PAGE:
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Originally published Tuesday, June 2, 2009 at 12:26 PM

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Teen found guilty in Sauk Mountain shooting trial

A teen hunter who killed a Sauk Mountain hiker he mistook for a bear was found guilty Tuesday of second-degree manslaughter with a firearm.

MOUNT VERNON, Wash. —

A teen hunter who killed a Sauk Mountain hiker he mistook for a bear was found guilty Tuesday of second-degree manslaughter with a firearm.

Skagit County Superior Court Judge Susan Cook acquitted Tyler J. Kales, of Concrete, of the more serious charge of first-degree manslaughter, finding he didn't act recklessly.

The hiker, Pamela Almli, 54, of Oso, was killed Aug. 2 on the popular hiking trail north of Seattle. Kales, then 14, was hunting with his older brother, then 16, who also thought he saw a bear.

Prosecutors said Almli was shot in the head as she bent over to put a jacket into a backpack when the boy fired a .270-caliber rifle.

Kales "was painfully honest with the deputy at the scene" Cook said, adding that he wrote in a statement the day of the shooting that, "The shot I took was about 150 yards away and I could only see the outline of bear in the fog."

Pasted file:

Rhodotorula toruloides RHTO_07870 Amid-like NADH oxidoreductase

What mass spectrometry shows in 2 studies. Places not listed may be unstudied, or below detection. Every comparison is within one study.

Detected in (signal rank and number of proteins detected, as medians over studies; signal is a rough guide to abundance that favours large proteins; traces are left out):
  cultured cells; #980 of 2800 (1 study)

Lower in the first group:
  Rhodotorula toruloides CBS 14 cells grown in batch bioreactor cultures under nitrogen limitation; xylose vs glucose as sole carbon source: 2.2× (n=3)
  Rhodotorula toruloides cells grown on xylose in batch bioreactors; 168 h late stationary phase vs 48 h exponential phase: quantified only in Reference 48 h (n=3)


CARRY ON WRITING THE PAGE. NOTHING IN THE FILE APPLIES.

But Cook said the boy disregarded that he was on a popular hiking trail.

"What he said takes this outside the realm of a hunting accident," the judge said.

The boy, now 15, faces up to 3 months in a juvenile detention facility when he is sentenced July 10.

Defense attorney Roy Howson had argued the shooting was a tragic accident. Although a reasonable adult should have taken the busy hiking trail into account, he argued the same couldn't be expected of a 14-year-old.

Skagit County Prosecutor Rich Weyrich had asked for a first-degree manslaughter conviction. Prosecutors argued the teen didn't follow the state's hunting safety manual.

The teen's lawyer had requested a bench trial, so the judge, who heard the case as a juvenile matter, ruled without a jury.

Almli's death prompted legislation this year, including a measure requiring adult supervision for hunters under age 14 on public land. That bill passed the House but didn't make it out of the Senate in the final days of the session.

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Information from: Skagit Valley Herald, http://www.skagitvalleyherald.com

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